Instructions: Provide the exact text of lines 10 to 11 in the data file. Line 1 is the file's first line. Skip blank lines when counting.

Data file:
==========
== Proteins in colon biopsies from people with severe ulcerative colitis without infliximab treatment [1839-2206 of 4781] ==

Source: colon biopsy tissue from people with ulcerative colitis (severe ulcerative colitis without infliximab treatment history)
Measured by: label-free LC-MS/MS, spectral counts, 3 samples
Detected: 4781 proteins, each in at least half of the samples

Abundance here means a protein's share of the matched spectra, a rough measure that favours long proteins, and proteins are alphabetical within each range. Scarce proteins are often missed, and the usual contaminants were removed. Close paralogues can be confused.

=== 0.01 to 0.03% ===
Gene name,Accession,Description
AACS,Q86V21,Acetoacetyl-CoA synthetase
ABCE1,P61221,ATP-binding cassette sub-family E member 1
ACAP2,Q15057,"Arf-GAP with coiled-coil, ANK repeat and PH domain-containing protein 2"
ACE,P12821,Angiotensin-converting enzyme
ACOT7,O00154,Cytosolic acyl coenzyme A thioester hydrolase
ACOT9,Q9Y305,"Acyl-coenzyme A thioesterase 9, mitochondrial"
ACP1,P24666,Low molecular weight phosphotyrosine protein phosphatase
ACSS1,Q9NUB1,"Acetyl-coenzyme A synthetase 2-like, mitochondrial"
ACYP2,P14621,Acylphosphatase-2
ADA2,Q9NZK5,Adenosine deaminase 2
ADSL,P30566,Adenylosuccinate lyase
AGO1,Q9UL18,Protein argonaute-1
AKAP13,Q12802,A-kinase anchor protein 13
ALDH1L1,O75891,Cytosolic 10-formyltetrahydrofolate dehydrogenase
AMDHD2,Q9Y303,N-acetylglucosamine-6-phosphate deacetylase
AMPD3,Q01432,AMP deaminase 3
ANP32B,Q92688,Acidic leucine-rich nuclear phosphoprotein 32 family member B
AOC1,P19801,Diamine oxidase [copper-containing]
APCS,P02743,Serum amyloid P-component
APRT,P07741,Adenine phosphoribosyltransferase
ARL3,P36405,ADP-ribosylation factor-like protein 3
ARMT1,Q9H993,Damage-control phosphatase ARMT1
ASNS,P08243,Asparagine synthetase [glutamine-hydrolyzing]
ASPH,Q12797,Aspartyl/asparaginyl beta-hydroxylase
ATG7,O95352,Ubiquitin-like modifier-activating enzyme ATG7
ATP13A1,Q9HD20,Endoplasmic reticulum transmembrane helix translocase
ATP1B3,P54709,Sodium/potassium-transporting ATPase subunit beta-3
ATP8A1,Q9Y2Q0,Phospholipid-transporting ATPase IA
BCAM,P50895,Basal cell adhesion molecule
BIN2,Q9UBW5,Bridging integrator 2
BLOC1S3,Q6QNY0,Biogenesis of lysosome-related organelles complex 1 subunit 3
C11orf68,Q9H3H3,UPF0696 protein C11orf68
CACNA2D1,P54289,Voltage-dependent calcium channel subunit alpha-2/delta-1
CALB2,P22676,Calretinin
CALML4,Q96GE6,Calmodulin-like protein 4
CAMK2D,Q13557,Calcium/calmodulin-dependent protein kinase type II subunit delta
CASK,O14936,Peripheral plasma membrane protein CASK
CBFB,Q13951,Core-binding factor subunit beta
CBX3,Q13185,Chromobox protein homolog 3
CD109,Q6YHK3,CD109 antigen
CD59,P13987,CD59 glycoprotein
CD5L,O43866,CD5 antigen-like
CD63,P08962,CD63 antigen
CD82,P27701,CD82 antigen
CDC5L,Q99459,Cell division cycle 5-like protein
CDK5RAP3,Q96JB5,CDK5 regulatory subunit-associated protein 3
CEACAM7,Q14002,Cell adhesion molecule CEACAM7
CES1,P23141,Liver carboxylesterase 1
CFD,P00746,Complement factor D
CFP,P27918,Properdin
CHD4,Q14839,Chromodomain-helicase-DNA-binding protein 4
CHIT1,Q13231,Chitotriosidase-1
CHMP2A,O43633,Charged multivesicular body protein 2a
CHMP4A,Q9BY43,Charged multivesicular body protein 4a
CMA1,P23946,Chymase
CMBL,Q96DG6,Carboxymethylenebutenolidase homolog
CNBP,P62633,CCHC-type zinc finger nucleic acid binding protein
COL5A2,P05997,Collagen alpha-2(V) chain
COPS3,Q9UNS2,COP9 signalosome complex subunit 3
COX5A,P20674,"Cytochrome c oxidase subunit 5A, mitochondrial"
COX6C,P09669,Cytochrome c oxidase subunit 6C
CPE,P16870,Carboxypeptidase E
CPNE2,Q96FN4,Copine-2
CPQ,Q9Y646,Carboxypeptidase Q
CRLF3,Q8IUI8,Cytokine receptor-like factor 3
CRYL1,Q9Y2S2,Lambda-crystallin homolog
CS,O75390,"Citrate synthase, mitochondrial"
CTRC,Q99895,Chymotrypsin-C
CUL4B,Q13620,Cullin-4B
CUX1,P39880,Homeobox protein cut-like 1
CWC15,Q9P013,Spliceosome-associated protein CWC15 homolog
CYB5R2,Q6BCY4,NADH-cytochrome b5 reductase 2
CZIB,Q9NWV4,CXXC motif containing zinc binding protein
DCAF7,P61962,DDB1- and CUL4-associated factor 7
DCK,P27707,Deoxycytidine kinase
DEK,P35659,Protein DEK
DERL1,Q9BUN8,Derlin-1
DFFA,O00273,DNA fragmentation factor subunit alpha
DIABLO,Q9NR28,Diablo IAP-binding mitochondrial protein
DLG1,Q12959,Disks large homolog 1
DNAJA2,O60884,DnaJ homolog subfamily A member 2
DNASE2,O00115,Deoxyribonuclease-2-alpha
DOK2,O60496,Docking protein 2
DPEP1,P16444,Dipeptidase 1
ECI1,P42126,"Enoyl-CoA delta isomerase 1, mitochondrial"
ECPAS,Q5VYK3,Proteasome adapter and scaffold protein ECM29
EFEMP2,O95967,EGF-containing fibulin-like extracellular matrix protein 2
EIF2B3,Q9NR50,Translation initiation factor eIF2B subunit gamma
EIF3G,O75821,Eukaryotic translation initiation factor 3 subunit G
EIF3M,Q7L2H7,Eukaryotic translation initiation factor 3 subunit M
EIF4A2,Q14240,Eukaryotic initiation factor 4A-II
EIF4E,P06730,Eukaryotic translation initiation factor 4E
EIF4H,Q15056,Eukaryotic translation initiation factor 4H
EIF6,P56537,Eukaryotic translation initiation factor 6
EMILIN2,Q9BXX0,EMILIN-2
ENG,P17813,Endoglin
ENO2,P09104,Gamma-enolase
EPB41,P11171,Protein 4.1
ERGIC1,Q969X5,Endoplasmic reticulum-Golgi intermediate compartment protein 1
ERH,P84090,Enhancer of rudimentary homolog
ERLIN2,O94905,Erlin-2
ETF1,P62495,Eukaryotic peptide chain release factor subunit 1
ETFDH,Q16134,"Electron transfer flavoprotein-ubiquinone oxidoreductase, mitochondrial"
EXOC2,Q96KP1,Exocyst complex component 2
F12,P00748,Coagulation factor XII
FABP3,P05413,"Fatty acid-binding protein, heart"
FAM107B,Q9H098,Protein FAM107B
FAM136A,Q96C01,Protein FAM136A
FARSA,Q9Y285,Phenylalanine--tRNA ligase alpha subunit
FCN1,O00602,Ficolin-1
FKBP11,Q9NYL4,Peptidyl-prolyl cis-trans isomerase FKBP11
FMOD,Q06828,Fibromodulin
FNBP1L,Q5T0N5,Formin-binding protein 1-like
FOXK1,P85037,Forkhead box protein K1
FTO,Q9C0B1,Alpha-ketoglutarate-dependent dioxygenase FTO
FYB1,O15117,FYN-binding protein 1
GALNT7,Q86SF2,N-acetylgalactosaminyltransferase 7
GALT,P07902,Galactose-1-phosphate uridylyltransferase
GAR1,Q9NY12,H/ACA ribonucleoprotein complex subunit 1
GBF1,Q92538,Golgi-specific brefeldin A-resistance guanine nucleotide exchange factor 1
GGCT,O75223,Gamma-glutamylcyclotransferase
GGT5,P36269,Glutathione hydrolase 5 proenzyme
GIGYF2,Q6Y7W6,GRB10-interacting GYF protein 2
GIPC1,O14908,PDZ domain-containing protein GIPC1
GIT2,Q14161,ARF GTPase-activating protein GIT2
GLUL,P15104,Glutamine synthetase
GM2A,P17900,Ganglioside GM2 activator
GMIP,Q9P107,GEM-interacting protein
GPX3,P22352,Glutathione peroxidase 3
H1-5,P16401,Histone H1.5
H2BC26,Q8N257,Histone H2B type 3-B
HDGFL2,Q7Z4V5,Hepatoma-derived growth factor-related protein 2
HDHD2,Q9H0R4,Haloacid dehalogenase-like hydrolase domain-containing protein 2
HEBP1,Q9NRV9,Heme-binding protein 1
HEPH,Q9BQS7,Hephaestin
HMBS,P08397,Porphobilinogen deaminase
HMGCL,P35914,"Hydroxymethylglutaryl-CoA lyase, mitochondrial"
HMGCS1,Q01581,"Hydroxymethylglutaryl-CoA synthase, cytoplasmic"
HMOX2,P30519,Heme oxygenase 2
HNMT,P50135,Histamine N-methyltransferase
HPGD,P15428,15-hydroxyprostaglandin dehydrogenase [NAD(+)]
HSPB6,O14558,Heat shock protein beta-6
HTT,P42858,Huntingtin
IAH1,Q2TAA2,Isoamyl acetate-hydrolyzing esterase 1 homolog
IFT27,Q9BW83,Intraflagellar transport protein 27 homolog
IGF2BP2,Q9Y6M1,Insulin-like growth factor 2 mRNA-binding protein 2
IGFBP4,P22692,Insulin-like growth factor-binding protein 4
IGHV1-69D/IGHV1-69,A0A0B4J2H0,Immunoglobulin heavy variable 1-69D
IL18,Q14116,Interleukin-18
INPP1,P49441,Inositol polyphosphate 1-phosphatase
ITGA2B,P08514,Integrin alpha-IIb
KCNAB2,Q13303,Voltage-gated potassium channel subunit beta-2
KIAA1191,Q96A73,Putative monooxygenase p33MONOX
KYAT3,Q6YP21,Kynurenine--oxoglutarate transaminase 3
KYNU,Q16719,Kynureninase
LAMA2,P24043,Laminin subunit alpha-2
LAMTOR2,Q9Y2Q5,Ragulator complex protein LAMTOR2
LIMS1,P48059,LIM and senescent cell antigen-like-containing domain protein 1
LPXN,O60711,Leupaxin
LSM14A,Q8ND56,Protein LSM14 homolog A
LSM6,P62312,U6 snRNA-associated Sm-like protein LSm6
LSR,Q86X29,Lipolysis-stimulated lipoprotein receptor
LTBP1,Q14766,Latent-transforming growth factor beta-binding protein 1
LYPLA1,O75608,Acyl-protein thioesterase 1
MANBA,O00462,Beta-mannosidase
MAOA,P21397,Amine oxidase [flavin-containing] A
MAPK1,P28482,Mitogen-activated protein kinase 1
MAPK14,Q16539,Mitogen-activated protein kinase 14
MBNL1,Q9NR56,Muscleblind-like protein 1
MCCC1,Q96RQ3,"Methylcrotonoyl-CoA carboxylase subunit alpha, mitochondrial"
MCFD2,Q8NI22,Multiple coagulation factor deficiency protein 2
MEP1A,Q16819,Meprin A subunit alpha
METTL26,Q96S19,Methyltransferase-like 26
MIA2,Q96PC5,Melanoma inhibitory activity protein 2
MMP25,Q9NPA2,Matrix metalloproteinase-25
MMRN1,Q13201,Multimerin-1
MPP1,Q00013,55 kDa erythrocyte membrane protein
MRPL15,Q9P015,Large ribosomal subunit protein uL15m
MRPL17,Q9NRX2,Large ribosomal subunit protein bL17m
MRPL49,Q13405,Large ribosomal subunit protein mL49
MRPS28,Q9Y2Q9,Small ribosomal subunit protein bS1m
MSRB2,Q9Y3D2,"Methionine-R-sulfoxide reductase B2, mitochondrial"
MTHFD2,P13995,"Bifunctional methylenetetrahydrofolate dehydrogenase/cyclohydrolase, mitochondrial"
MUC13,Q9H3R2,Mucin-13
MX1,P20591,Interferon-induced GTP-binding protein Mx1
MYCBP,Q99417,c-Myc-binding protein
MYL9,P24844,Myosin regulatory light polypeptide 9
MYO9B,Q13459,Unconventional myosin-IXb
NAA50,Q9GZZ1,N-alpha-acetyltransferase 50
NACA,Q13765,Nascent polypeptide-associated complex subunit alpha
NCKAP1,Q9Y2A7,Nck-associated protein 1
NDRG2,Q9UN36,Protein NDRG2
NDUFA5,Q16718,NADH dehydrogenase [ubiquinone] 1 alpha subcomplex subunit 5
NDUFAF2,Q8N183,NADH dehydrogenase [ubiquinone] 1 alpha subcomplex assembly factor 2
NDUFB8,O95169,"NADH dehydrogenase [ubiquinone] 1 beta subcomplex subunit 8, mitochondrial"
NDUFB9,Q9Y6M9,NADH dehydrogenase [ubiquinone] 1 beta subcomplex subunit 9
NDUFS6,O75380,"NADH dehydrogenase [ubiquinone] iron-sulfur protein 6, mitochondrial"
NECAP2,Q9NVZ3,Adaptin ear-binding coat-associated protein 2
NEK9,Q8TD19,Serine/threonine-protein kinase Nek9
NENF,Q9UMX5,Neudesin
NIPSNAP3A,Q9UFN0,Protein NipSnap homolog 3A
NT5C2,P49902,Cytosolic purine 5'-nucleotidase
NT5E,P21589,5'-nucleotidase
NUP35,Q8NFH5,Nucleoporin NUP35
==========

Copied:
ACAP2,Q15057,"Arf-GAP with coiled-coil, ANK repeat and PH domain-containing protein 2"
ACE,P12821,Angiotensin-converting enzyme